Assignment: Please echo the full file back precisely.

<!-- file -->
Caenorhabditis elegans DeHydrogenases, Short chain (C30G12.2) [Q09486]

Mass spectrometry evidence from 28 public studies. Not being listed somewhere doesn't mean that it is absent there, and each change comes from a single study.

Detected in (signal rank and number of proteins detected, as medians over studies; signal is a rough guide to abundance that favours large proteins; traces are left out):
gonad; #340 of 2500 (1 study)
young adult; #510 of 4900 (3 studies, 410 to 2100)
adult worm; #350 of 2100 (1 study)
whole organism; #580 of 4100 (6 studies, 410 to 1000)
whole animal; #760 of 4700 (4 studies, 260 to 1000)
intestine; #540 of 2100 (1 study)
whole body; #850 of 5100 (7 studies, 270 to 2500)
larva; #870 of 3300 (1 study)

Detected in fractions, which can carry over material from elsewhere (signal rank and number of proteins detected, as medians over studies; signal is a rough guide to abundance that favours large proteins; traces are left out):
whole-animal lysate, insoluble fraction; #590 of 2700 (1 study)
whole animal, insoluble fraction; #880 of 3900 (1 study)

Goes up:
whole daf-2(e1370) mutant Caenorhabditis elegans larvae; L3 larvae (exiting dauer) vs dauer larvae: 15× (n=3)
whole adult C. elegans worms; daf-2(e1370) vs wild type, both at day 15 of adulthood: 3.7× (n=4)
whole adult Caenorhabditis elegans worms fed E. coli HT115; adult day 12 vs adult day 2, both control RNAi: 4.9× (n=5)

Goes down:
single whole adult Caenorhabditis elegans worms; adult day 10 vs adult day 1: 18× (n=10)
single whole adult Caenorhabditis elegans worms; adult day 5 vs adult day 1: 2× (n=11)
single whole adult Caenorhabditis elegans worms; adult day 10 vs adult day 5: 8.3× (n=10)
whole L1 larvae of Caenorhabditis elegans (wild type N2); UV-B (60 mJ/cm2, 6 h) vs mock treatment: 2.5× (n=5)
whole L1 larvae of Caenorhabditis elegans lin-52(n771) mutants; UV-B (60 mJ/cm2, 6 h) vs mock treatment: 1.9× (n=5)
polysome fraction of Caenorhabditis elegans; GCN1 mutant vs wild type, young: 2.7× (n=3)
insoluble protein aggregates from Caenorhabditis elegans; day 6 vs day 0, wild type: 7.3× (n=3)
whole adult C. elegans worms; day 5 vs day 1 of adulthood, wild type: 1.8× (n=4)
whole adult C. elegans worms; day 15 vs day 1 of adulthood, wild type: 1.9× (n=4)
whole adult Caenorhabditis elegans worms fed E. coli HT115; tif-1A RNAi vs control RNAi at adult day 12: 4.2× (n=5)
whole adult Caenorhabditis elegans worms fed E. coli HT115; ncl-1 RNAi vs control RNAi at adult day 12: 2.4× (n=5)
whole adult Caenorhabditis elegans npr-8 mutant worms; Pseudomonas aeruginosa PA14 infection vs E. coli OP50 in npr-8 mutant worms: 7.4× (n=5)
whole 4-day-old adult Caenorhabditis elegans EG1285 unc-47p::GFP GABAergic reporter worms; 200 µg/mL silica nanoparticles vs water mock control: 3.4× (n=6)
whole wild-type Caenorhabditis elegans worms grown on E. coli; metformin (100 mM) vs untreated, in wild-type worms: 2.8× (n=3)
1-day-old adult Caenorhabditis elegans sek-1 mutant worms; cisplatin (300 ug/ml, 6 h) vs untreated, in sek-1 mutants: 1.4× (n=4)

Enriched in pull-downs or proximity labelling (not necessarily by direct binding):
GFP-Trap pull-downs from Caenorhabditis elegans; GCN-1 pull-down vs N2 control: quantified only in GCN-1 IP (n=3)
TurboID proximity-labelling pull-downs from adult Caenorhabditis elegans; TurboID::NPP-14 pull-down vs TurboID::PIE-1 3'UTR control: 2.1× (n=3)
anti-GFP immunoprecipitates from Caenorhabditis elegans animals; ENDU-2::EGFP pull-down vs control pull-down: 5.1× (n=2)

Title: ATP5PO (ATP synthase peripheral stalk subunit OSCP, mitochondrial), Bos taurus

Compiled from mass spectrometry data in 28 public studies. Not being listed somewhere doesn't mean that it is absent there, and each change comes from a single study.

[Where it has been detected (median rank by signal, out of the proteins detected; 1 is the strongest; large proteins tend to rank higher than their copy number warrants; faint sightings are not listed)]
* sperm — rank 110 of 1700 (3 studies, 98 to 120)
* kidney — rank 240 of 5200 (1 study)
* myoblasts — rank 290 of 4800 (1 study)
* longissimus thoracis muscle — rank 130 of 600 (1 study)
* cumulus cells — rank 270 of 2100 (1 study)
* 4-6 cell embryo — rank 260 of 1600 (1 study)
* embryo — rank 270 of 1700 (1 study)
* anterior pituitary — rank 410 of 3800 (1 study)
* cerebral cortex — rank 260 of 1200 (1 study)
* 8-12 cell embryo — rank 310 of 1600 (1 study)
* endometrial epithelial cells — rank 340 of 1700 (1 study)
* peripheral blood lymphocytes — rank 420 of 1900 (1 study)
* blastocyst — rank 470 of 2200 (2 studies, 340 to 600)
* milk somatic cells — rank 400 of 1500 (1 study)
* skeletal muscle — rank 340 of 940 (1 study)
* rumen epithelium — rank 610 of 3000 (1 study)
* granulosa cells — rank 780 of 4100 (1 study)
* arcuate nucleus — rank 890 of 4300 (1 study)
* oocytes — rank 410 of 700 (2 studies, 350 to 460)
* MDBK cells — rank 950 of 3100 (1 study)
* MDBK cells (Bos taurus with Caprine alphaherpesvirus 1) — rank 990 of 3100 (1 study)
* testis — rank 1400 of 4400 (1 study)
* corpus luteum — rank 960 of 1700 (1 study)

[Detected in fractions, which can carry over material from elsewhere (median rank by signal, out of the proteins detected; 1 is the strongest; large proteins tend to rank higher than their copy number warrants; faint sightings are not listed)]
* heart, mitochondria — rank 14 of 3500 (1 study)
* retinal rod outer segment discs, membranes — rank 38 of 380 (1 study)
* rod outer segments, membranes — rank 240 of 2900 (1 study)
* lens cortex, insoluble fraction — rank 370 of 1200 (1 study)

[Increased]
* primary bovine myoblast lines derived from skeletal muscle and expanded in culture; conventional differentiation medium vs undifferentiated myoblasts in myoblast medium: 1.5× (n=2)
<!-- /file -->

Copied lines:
Caenorhabditis elegans DeHydrogenases, Short chain (C30G12.2) [Q09486]

Mass spectrometry evidence from 28 public studies. Not being listed somewhere doesn't mean that it is absent there, and each change comes from a single study.

Detected in (signal rank and number of proteins detected, as medians over studies; signal is a rough guide to abundance that favours large proteins; traces are left out):
gonad; #340 of 2500 (1 study)
young adult; #510 of 4900 (3 studies, 410 to 2100)
adult worm; #350 of 2100 (1 study)
whole organism; #580 of 4100 (6 studies, 410 to 1000)
whole animal; #760 of 4700 (4 studies, 260 to 1000)
intestine; #540 of 2100 (1 study)
whole body; #850 of 5100 (7 studies, 270 to 2500)
larva; #870 of 3300 (1 study)

Detected in fractions, which can carry over material from elsewhere (signal rank and number of proteins detected, as medians over studies; signal is a rough guide to abundance that favours large proteins; traces are left out):
whole-animal lysate, insoluble fraction; #590 of 2700 (1 study)
whole animal, insoluble fraction; #880 of 3900 (1 study)

Goes up:
whole daf-2(e1370) mutant Caenorhabditis elegans larvae; L3 larvae (exiting dauer) vs dauer larvae: 15× (n=3)
whole adult C. elegans worms; daf-2(e1370) vs wild type, both at day 15 of adulthood: 3.7× (n=4)
whole adult Caenorhabditis elegans worms fed E. coli HT115; adult day 12 vs adult day 2, both control RNAi: 4.9× (n=5)

Goes down:
single whole adult Caenorhabditis elegans worms; adult day 10 vs adult day 1: 18× (n=10)
single whole adult Caenorhabditis elegans worms; adult day 5 vs adult day 1: 2× (n=11)
single whole adult Caenorhabditis elegans worms; adult day 10 vs adult day 5: 8.3× (n=10)
whole L1 larvae of Caenorhabditis elegans (wild type N2); UV-B (60 mJ/cm2, 6 h) vs mock treatment: 2.5× (n=5)
whole L1 larvae of Caenorhabditis elegans lin-52(n771) mutants; UV-B (60 mJ/cm2, 6 h) vs mock treatment: 1.9× (n=5)
polysome fraction of Caenorhabditis elegans; GCN1 mutant vs wild type, young: 2.7× (n=3)
insoluble protein aggregates from Caenorhabditis elegans; day 6 vs day 0, wild type: 7.3× (n=3)
whole adult C. elegans worms; day 5 vs day 1 of adulthood, wild type: 1.8× (n=4)
whole adult C. elegans worms; day 15 vs day 1 of adulthood, wild type: 1.9× (n=4)
whole adult Caenorhabditis elegans worms fed E. coli HT115; tif-1A RNAi vs control RNAi at adult day 12: 4.2× (n=5)
whole adult Caenorhabditis elegans worms fed E. coli HT115; ncl-1 RNAi vs control RNAi at adult day 12: 2.4× (n=5)
whole adult Caenorhabditis elegans npr-8 mutant worms; Pseudomonas aeruginosa PA14 infection vs E. coli OP50 in npr-8 mutant worms: 7.4× (n=5)
whole 4-day-old adult Caenorhabditis elegans EG1285 unc-47p::GFP GABAergic reporter worms; 200 µg/mL silica nanoparticles vs water mock control: 3.4× (n=6)
whole wild-type Caenorhabditis elegans worms grown on E. coli; metformin (100 mM) vs untreated, in wild-type worms: 2.8× (n=3)
1-day-old adult Caenorhabditis elegans sek-1 mutant worms; cisplatin (300 ug/ml, 6 h) vs untreated, in sek-1 mutants: 1.4× (n=4)

Enriched in pull-downs or proximity labelling (not necessarily by direct binding):
GFP-Trap pull-downs from Caenorhabditis elegans; GCN-1 pull-down vs N2 control: quantified only in GCN-1 IP (n=3)
TurboID proximity-labelling pull-downs from adult Caenorhabditis elegans; TurboID::NPP-14 pull-down vs TurboID::PIE-1 3'UTR control: 2.1× (n=3)
anti-GFP immunoprecipitates from Caenorhabditis elegans animals; ENDU-2::EGFP pull-down vs control pull-down: 5.1× (n=2)

Title: ATP5PO (ATP synthase peripheral stalk subunit OSCP, mitochondrial), Bos taurus

Compiled from mass spectrometry data in 28 public studies. Not being listed somewhere doesn't mean that it is absent there, and each change comes from a single study.

[Where it has been detected (median rank by signal, out of the proteins detected; 1 is the strongest; large proteins tend to rank higher than their copy number warrants; faint sightings are not listed)]
* sperm — rank 110 of 1700 (3 studies, 98 to 120)
* kidney — rank 240 of 5200 (1 study)
* myoblasts — rank 290 of 4800 (1 study)
* longissimus thoracis muscle — rank 130 of 600 (1 study)
* cumulus cells — rank 270 of 2100 (1 study)
* 4-6 cell embryo — rank 260 of 1600 (1 study)
* embryo — rank 270 of 1700 (1 study)
* anterior pituitary — rank 410 of 3800 (1 study)
* cerebral cortex — rank 260 of 1200 (1 study)
* 8-12 cell embryo — rank 310 of 1600 (1 study)
* endometrial epithelial cells — rank 340 of 1700 (1 study)
* peripheral blood lymphocytes — rank 420 of 1900 (1 study)
* blastocyst — rank 470 of 2200 (2 studies, 340 to 600)
* milk somatic cells — rank 400 of 1500 (1 study)
* skeletal muscle — rank 340 of 940 (1 study)
* rumen epithelium — rank 610 of 3000 (1 study)
* granulosa cells — rank 780 of 4100 (1 study)
* arcuate nucleus — rank 890 of 4300 (1 study)
* oocytes — rank 410 of 700 (2 studies, 350 to 460)
* MDBK cells — rank 950 of 3100 (1 study)
* MDBK cells (Bos taurus with Caprine alphaherpesvirus 1) — rank 990 of 3100 (1 study)
* testis — rank 1400 of 4400 (1 study)
* corpus luteum — rank 960 of 1700 (1 study)

[Detected in fractions, which can carry over material from elsewhere (median rank by signal, out of the proteins detected; 1 is the strongest; large proteins tend to rank higher than their copy number warrants; faint sightings are not listed)]
* heart, mitochondria — rank 14 of 3500 (1 study)
* retinal rod outer segment discs, membranes — rank 38 of 380 (1 study)
* rod outer segments, membranes — rank 240 of 2900 (1 study)
* lens cortex, insoluble fraction — rank 370 of 1200 (1 study)

[Increased]
* primary bovine myoblast lines derived from skeletal muscle and expanded in culture; conventional differentiation medium vs undifferentiated myoblasts in myoblast medium: 1.5× (n=2)